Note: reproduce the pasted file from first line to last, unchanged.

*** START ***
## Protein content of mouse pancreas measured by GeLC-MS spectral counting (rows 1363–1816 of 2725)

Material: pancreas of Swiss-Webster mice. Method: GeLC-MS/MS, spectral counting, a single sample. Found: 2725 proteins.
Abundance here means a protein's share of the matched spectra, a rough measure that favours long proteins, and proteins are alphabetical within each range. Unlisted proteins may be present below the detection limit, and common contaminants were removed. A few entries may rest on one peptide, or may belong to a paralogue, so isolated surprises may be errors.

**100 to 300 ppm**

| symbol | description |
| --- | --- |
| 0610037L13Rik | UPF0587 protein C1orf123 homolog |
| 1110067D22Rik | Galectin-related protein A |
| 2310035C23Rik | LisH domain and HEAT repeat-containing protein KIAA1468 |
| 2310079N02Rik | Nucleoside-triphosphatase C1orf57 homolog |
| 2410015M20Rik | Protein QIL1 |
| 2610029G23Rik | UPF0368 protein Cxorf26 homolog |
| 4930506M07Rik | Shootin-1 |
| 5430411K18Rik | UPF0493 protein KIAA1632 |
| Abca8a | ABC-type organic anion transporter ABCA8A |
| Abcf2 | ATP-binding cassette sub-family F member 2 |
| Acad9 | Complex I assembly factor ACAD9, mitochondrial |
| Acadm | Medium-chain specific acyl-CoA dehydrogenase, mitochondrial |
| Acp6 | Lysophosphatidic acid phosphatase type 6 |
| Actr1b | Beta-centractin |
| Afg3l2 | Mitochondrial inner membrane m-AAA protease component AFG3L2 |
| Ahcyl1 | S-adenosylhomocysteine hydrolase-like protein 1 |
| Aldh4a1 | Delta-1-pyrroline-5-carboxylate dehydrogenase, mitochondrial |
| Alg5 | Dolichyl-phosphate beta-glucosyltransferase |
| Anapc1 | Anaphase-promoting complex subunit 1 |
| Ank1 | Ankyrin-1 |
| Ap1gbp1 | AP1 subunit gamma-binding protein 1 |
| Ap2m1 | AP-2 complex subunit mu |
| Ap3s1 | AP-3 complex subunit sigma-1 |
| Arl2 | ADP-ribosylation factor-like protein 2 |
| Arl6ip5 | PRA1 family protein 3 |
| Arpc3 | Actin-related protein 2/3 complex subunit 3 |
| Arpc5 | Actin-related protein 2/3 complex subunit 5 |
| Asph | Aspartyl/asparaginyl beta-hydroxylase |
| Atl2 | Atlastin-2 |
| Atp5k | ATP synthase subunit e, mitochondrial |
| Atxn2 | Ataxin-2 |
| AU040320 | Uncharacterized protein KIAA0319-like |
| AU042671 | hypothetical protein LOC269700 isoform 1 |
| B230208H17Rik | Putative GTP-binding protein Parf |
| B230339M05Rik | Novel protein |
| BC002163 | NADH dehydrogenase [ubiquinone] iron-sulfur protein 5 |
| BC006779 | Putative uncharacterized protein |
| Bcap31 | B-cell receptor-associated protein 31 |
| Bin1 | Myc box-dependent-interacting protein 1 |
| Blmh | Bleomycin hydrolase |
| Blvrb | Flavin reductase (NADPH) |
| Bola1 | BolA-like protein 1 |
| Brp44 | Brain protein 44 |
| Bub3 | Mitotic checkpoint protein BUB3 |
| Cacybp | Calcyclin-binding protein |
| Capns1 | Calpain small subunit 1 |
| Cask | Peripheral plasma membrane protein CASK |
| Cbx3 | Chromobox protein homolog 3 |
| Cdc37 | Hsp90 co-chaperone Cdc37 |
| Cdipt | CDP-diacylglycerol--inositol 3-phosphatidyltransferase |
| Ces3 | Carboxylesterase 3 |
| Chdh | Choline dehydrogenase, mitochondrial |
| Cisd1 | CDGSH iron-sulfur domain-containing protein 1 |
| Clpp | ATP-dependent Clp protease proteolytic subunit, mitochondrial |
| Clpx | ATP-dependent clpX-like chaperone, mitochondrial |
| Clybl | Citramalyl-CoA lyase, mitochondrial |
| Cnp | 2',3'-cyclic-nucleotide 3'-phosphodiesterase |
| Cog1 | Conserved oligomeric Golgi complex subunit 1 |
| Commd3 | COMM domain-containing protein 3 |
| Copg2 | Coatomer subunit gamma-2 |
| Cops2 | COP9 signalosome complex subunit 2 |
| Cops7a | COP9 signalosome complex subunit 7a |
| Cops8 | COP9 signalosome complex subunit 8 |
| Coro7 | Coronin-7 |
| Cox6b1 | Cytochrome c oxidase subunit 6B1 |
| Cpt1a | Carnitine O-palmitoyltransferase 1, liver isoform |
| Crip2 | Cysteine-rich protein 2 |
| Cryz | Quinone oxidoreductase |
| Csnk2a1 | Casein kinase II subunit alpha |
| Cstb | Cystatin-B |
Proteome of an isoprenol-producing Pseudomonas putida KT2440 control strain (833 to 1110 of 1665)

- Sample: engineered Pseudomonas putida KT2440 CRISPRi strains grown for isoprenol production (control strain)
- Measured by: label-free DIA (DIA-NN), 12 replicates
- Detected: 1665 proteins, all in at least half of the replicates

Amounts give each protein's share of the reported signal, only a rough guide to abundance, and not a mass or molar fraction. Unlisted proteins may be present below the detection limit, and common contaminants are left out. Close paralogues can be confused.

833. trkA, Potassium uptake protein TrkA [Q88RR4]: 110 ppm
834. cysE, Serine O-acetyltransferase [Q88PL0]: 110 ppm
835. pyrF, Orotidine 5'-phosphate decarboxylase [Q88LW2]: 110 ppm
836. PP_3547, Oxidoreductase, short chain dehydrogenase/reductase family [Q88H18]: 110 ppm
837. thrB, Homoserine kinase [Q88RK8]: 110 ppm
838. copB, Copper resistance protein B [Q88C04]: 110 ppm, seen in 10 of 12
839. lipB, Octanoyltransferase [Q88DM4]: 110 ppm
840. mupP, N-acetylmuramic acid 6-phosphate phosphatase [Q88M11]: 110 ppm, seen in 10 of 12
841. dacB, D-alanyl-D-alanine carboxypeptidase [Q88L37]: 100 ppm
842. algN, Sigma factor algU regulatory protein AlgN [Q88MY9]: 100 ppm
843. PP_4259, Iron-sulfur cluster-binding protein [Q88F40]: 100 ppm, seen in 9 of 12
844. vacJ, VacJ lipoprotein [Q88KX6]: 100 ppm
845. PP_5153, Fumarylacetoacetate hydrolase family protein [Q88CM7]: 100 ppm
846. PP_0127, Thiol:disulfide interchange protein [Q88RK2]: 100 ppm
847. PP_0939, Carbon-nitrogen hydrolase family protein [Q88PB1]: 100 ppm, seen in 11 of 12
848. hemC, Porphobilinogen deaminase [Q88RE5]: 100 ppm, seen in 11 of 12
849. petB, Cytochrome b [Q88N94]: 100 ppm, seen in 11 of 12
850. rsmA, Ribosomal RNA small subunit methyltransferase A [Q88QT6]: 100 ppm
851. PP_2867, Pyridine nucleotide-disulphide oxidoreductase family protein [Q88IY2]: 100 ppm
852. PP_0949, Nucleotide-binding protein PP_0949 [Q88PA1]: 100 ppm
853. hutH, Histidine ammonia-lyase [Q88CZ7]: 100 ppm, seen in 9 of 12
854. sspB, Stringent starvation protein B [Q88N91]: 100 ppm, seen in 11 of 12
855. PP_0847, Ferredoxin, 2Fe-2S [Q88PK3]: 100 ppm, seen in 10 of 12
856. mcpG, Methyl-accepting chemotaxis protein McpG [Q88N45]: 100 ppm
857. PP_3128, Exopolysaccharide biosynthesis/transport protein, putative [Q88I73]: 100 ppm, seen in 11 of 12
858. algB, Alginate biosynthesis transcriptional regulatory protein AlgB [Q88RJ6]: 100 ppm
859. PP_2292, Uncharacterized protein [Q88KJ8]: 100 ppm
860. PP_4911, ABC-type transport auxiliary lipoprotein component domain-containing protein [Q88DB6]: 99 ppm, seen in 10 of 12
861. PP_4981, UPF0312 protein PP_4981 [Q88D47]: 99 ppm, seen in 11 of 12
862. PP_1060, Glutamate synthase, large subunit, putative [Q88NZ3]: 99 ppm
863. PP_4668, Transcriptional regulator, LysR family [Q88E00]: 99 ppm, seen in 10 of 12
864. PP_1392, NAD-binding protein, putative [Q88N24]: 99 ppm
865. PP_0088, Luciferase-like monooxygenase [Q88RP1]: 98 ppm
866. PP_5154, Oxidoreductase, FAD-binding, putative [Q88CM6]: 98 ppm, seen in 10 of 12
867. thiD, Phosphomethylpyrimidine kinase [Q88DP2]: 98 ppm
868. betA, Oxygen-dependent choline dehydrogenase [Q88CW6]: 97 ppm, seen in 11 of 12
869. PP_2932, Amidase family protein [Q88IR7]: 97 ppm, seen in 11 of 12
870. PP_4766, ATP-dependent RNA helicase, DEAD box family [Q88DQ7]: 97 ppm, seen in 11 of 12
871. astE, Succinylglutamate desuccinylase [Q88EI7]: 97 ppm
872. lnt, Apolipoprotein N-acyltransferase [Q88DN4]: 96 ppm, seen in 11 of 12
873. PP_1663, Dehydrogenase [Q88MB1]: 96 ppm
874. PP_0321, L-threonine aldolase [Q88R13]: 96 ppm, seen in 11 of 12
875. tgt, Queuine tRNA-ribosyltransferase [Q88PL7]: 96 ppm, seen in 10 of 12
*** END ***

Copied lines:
## Protein content of mouse pancreas measured by GeLC-MS spectral counting (rows 1363–1816 of 2725)

Material: pancreas of Swiss-Webster mice. Method: GeLC-MS/MS, spectral counting, a single sample. Found: 2725 proteins.
Abundance here means a protein's share of the matched spectra, a rough measure that favours long proteins, and proteins are alphabetical within each range. Unlisted proteins may be present below the detection limit, and common contaminants were removed. A few entries may rest on one peptide, or may belong to a paralogue, so isolated surprises may be errors.

**100 to 300 ppm**

| symbol | description |
| --- | --- |
| 0610037L13Rik | UPF0587 protein C1orf123 homolog |
| 1110067D22Rik | Galectin-related protein A |
| 2310035C23Rik | LisH domain and HEAT repeat-containing protein KIAA1468 |
| 2310079N02Rik | Nucleoside-triphosphatase C1orf57 homolog |
| 2410015M20Rik | Protein QIL1 |
| 2610029G23Rik | UPF0368 protein Cxorf26 homolog |
| 4930506M07Rik | Shootin-1 |
| 5430411K18Rik | UPF0493 protein KIAA1632 |
| Abca8a | ABC-type organic anion transporter ABCA8A |
| Abcf2 | ATP-binding cassette sub-family F member 2 |
| Acad9 | Complex I assembly factor ACAD9, mitochondrial |
| Acadm | Medium-chain specific acyl-CoA dehydrogenase, mitochondrial |
| Acp6 | Lysophosphatidic acid phosphatase type 6 |
| Actr1b | Beta-centractin |
| Afg3l2 | Mitochondrial inner membrane m-AAA protease component AFG3L2 |
| Ahcyl1 | S-adenosylhomocysteine hydrolase-like protein 1 |
| Aldh4a1 | Delta-1-pyrroline-5-carboxylate dehydrogenase, mitochondrial |
| Alg5 | Dolichyl-phosphate beta-glucosyltransferase |
| Anapc1 | Anaphase-promoting complex subunit 1 |
| Ank1 | Ankyrin-1 |
| Ap1gbp1 | AP1 subunit gamma-binding protein 1 |
| Ap2m1 | AP-2 complex subunit mu |
| Ap3s1 | AP-3 complex subunit sigma-1 |
| Arl2 | ADP-ribosylation factor-like protein 2 |
| Arl6ip5 | PRA1 family protein 3 |
| Arpc3 | Actin-related protein 2/3 complex subunit 3 |
| Arpc5 | Actin-related protein 2/3 complex subunit 5 |
| Asph | Aspartyl/asparaginyl beta-hydroxylase |
| Atl2 | Atlastin-2 |
| Atp5k | ATP synthase subunit e, mitochondrial |
| Atxn2 | Ataxin-2 |
| AU040320 | Uncharacterized protein KIAA0319-like |
| AU042671 | hypothetical protein LOC269700 isoform 1 |
| B230208H17Rik | Putative GTP-binding protein Parf |
| B230339M05Rik | Novel protein |
| BC002163 | NADH dehydrogenase [ubiquinone] iron-sulfur protein 5 |
| BC006779 | Putative uncharacterized protein |
| Bcap31 | B-cell receptor-associated protein 31 |
| Bin1 | Myc box-dependent-interacting protein 1 |
| Blmh | Bleomycin hydrolase |
| Blvrb | Flavin reductase (NADPH) |
| Bola1 | BolA-like protein 1 |
| Brp44 | Brain protein 44 |
| Bub3 | Mitotic checkpoint protein BUB3 |
| Cacybp | Calcyclin-binding protein |
| Capns1 | Calpain small subunit 1 |
| Cask | Peripheral plasma membrane protein CASK |
| Cbx3 | Chromobox protein homolog 3 |
| Cdc37 | Hsp90 co-chaperone Cdc37 |
| Cdipt | CDP-diacylglycerol--inositol 3-phosphatidyltransferase |
| Ces3 | Carboxylesterase 3 |
| Chdh | Choline dehydrogenase, mitochondrial |
| Cisd1 | CDGSH iron-sulfur domain-containing protein 1 |
| Clpp | ATP-dependent Clp protease proteolytic subunit, mitochondrial |
| Clpx | ATP-dependent clpX-like chaperone, mitochondrial |
| Clybl | Citramalyl-CoA lyase, mitochondrial |
| Cnp | 2',3'-cyclic-nucleotide 3'-phosphodiesterase |
| Cog1 | Conserved oligomeric Golgi complex subunit 1 |
| Commd3 | COMM domain-containing protein 3 |
| Copg2 | Coatomer subunit gamma-2 |
| Cops2 | COP9 signalosome complex subunit 2 |
| Cops7a | COP9 signalosome complex subunit 7a |
| Cops8 | COP9 signalosome complex subunit 8 |
| Coro7 | Coronin-7 |
| Cox6b1 | Cytochrome c oxidase subunit 6B1 |
| Cpt1a | Carnitine O-palmitoyltransferase 1, liver isoform |
| Crip2 | Cysteine-rich protein 2 |
| Cryz | Quinone oxidoreductase |
| Csnk2a1 | Casein kinase II subunit alpha |
| Cstb | Cystatin-B |
Proteome of an isoprenol-producing Pseudomonas putida KT2440 control strain (833 to 1110 of 1665)

- Sample: engineered Pseudomonas putida KT2440 CRISPRi strains grown for isoprenol production (control strain)
- Measured by: label-free DIA (DIA-NN), 12 replicates
- Detected: 1665 proteins, all in at least half of the replicates

Amounts give each protein's share of the reported signal, only a rough guide to abundance, and not a mass or molar fraction. Unlisted proteins may be present below the detection limit, and common contaminants are left out. Close paralogues can be confused.

833. trkA, Potassium uptake protein TrkA [Q88RR4]: 110 ppm
834. cysE, Serine O-acetyltransferase [Q88PL0]: 110 ppm
835. pyrF, Orotidine 5'-phosphate decarboxylase [Q88LW2]: 110 ppm
836. PP_3547, Oxidoreductase, short chain dehydrogenase/reductase family [Q88H18]: 110 ppm
837. thrB, Homoserine kinase [Q88RK8]: 110 ppm
838. copB, Copper resistance protein B [Q88C04]: 110 ppm, seen in 10 of 12
839. lipB, Octanoyltransferase [Q88DM4]: 110 ppm
840. mupP, N-acetylmuramic acid 6-phosphate phosphatase [Q88M11]: 110 ppm, seen in 10 of 12
841. dacB, D-alanyl-D-alanine carboxypeptidase [Q88L37]: 100 ppm
842. algN, Sigma factor algU regulatory protein AlgN [Q88MY9]: 100 ppm
843. PP_4259, Iron-sulfur cluster-binding protein [Q88F40]: 100 ppm, seen in 9 of 12
844. vacJ, VacJ lipoprotein [Q88KX6]: 100 ppm
845. PP_5153, Fumarylacetoacetate hydrolase family protein [Q88CM7]: 100 ppm
846. PP_0127, Thiol:disulfide interchange protein [Q88RK2]: 100 ppm
847. PP_0939, Carbon-nitrogen hydrolase family protein [Q88PB1]: 100 ppm, seen in 11 of 12
848. hemC, Porphobilinogen deaminase [Q88RE5]: 100 ppm, seen in 11 of 12
849. petB, Cytochrome b [Q88N94]: 100 ppm, seen in 11 of 12
850. rsmA, Ribosomal RNA small subunit methyltransferase A [Q88QT6]: 100 ppm
851. PP_2867, Pyridine nucleotide-disulphide oxidoreductase family protein [Q88IY2]: 100 ppm
852. PP_0949, Nucleotide-binding protein PP_0949 [Q88PA1]: 100 ppm
853. hutH, Histidine ammonia-lyase [Q88CZ7]: 100 ppm, seen in 9 of 12
854. sspB, Stringent starvation protein B [Q88N91]: 100 ppm, seen in 11 of 12
855. PP_0847, Ferredoxin, 2Fe-2S [Q88PK3]: 100 ppm, seen in 10 of 12
856. mcpG, Methyl-accepting chemotaxis protein McpG [Q88N45]: 100 ppm
857. PP_3128, Exopolysaccharide biosynthesis/transport protein, putative [Q88I73]: 100 ppm, seen in 11 of 12
858. algB, Alginate biosynthesis transcriptional regulatory protein AlgB [Q88RJ6]: 100 ppm
859. PP_2292, Uncharacterized protein [Q88KJ8]: 100 ppm
860. PP_4911, ABC-type transport auxiliary lipoprotein component domain-containing protein [Q88DB6]: 99 ppm, seen in 10 of 12
861. PP_4981, UPF0312 protein PP_4981 [Q88D47]: 99 ppm, seen in 11 of 12
862. PP_1060, Glutamate synthase, large subunit, putative [Q88NZ3]: 99 ppm
863. PP_4668, Transcriptional regulator, LysR family [Q88E00]: 99 ppm, seen in 10 of 12
864. PP_1392, NAD-binding protein, putative [Q88N24]: 99 ppm
865. PP_0088, Luciferase-like monooxygenase [Q88RP1]: 98 ppm
866. PP_5154, Oxidoreductase, FAD-binding, putative [Q88CM6]: 98 ppm, seen in 10 of 12
867. thiD, Phosphomethylpyrimidine kinase [Q88DP2]: 98 ppm
868. betA, Oxygen-dependent choline dehydrogenase [Q88CW6]: 97 ppm, seen in 11 of 12
869. PP_2932, Amidase family protein [Q88IR7]: 97 ppm, seen in 11 of 12
870. PP_4766, ATP-dependent RNA helicase, DEAD box family [Q88DQ7]: 97 ppm, seen in 11 of 12
871. astE, Succinylglutamate desuccinylase [Q88EI7]: 97 ppm
872. lnt, Apolipoprotein N-acyltransferase [Q88DN4]: 96 ppm, seen in 11 of 12
873. PP_1663, Dehydrogenase [Q88MB1]: 96 ppm
874. PP_0321, L-threonine aldolase [Q88R13]: 96 ppm, seen in 11 of 12
875. tgt, Queuine tRNA-ribosyltransferase [Q88PL7]: 96 ppm, seen in 10 of 12